Sub-Par Performance by Market in Pre-Election Year Drama
The year 2007 was a below-average year for the general market—and it was exceptionally low for a pre-election year.
The average return for the S&P 500 during the year before an election is 21.7%; for all years, the average is 10.4%. However, this past year the S&P 500 came in below both figures at 5.5% (coincidentally, the Vanguard Total Stock Market Index fund, our benchmark in Figure 1, also returned 5.5% in 2007). The Model Mutual Fund Portfolio did considerably better at 10.2%, but there was wide disparity within the portfolio.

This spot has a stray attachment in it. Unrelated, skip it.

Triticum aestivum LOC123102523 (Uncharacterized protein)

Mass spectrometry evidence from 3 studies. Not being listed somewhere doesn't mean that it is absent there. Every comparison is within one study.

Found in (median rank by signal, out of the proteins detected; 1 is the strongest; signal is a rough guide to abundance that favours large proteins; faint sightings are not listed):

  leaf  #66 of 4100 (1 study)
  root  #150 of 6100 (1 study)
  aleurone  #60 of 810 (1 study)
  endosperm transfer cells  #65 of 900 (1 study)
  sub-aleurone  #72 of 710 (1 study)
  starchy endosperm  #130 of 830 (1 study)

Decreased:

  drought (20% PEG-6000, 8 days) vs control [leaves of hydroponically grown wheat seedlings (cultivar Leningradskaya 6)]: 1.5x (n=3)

The superior performance of the Model Mutual Fund Portfolio was due to one fund—CGM Focus CGMFX—which was up an astounding 80% in 2007.
At the other extreme, the two small-cap value funds, Tamarack Microcap Value “S” TMVSX and Northern Small Cap Value NOSGX had negative returns for the year. In fact, contrary to long-term performance, the greater the value focus and the smaller the capitalization focus, the worse the 2007 performance.
This happens every so often for a year or sometimes two—and that is why we don’t put only small-cap and heavy value-focused funds in our portfolio, even though we expect their long-term performance to outperform the market and most funds. Our decisions about buying and selling funds are based on five- and 10-year performance unless there are three down years in a row.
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